Last season, I really wanted Lonnie Chisenhall to take the third base job by the throat and strangle it. The Tribe’s former first-round pick—and the supposed future of the hot corner—was given the job last Spring with little looking over his shoulder. Sure, the Indians had brought in Mark Reynolds on a one-year deal, but that was to be a first base/designated hitter option. His days at third were thought to have been behind him. And sure, Mike Aviles was on the roster, but he was to be a jack-of-all-trades. This was Big Lon’s time.
They say that the pitchers are usually ahead of the batters earlier in the season, but it behooved Lonnie to take all doubt out of who was the guy at third base. He sputtered out of the gate, hitting .222/.253/.656 in April. He was even worse during the first two weeks in May, going 4-for-22 (all singles). His already average defense didn’t help his cause. Not helping matters was Reynolds’ smokin’ hot bat, and with his ability to go back to his old position, the Tribe brass decided to send Lonnie down to Triple-A to give him a chance to catch his breath.
It looked like a genius move. Chisenhall destroyed Triple-A pitching to the tune of .392/.456/1.132 with 26 runs batted in through 27 games. It was more frustrating that exciting; Lonnie had already graduated from Triple-A and his May/June stint confirmed it. The real question at that point: Was Chiz a 4-A guy?
He came back up and was a platoon player at third with Aviles. His inability to hit lefties was still a serious problem, but he was doing the job. His .270/.289/.749 June and .271/.338/.779 July showed improvement1, but there was little power. In August, Lonnie fell off the table going 9-for-62 (.145) with 16 strikeouts and just three walks. By September, Chiz was all but a bench player. During the Tribe’s 10-game winning streak to close the season, he only started twice and in one of those starts, he was lifted for a pinch hitter in the sixth inning.
Strangely, Terry Francona played a hunch and gave Chisenhall the start in the Wild Card game against Tampa Bay righty Alex Cobb. Cobb shut everyone down; Chiz came through with three hits. The season ended there, but Lonnie had to know this was a huge winter for him, with a lot completely out of his control.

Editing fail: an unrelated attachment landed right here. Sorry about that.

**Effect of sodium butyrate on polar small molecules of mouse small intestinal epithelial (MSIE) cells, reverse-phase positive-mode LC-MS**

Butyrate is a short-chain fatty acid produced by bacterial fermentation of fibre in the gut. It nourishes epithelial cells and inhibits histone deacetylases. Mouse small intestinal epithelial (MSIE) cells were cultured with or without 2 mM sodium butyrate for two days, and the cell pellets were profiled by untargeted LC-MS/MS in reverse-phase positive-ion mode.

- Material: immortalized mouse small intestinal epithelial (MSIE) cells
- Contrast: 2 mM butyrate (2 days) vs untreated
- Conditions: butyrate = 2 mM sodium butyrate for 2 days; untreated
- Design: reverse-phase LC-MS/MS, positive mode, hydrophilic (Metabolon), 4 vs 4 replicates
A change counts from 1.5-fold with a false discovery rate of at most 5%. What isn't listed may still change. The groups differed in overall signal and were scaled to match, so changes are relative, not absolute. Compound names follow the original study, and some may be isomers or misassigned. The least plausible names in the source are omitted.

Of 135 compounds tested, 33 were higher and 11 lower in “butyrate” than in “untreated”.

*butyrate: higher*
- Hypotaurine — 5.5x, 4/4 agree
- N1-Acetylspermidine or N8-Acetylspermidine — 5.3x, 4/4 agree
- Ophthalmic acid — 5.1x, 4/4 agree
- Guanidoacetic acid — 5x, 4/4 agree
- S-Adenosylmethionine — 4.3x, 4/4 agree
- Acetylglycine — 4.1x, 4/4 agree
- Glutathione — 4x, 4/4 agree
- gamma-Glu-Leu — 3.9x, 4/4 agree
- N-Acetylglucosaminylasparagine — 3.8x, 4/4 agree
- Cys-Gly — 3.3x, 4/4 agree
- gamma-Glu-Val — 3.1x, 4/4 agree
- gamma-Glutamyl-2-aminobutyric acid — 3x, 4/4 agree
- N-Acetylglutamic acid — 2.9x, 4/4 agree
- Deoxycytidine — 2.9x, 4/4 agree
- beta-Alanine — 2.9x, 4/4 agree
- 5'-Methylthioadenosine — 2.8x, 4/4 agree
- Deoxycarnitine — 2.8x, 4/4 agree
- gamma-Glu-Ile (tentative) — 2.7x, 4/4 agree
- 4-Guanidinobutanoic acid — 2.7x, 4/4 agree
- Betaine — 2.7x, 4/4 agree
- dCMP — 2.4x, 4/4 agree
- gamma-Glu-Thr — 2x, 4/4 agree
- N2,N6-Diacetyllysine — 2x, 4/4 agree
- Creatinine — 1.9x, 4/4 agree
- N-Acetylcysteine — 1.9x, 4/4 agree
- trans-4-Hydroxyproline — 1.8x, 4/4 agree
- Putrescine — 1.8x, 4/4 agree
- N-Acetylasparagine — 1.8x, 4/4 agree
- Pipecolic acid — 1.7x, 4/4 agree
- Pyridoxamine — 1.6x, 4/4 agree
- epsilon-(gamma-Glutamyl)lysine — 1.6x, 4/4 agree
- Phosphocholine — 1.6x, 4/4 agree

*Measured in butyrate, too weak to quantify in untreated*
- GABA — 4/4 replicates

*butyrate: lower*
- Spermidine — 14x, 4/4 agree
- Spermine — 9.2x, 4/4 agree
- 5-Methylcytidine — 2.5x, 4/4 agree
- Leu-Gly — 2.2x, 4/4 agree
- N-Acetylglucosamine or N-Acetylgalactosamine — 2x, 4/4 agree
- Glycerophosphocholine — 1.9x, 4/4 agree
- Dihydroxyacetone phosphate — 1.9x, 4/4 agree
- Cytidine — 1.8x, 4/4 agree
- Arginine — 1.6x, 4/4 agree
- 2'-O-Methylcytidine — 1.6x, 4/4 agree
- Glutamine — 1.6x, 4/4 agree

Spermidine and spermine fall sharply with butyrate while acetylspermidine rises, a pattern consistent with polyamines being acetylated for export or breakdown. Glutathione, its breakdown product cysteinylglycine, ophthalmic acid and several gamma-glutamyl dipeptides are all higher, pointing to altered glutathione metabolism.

Unfortunately for him, the organization’s decision to turn Carlos Santana into a third baseman spoke volumes about their current view of Chiz’s future. Francona and Chris Antonetti continued to say all positive things about Lonnie, but the writing was on the wall: If Santana could handle third base, the job was going to be his. It became more and more apparent in Goodyear that the organization wanted this experiment to be a success. Despite the fact that Chisenhall hit well this Spring (.303/.362/.918 in 62 ABs), Francona gave the third base job to Santana. Chisenhall broke camp with the big club, but where would his at-bats come from?
With Jason Giambi starting the season on disabled list, conventional wisdom would have Chisenhall as the designated hitter against right-handed pitching. But there we were on Opening Night in Oakland, facing Sonny Gray—a right-hander—and Ryan Raburn was in the middle of the lineup as the Tribe’s DH.
To make matters worse for Chisenhall, the Indians signed a quality backup catcher in George Kotarras on the eve of the season. You may ask, “what does this have to do with Lonnie?” Right now, Santana is listed as the backup catcher to Yan Gomes. But it was no secret that the Indians were looking for a good second option so Santana could concentrate on honing his craft at third. When Kotarras became available, the Indians scooped him right up.
If Lonnie isn’t getting starts at DH against right-handed pitching, Giambi will soon be back from the disabled list, and Kotarras was brought in. Doesn’t this all add up to Chisenhall’s eventual demotion to Columbus? He still has options and it is better for him to be playing every day with the Clippers than sitting on the bench in Cleveland.
I am hoping that I am wrong, but if you read the tea leaves, you can see how the organization feels about Lonnie long term. At age 25, it is still too early to write him off, but it is starting to look like the Indians may have swung and missed on another first-round pick.
(AP Photo/Mark J. Terrill)
Especially considering his abysmal luck—his BABiP for 2013 was .243 as compared to his career mark of .274 [↩]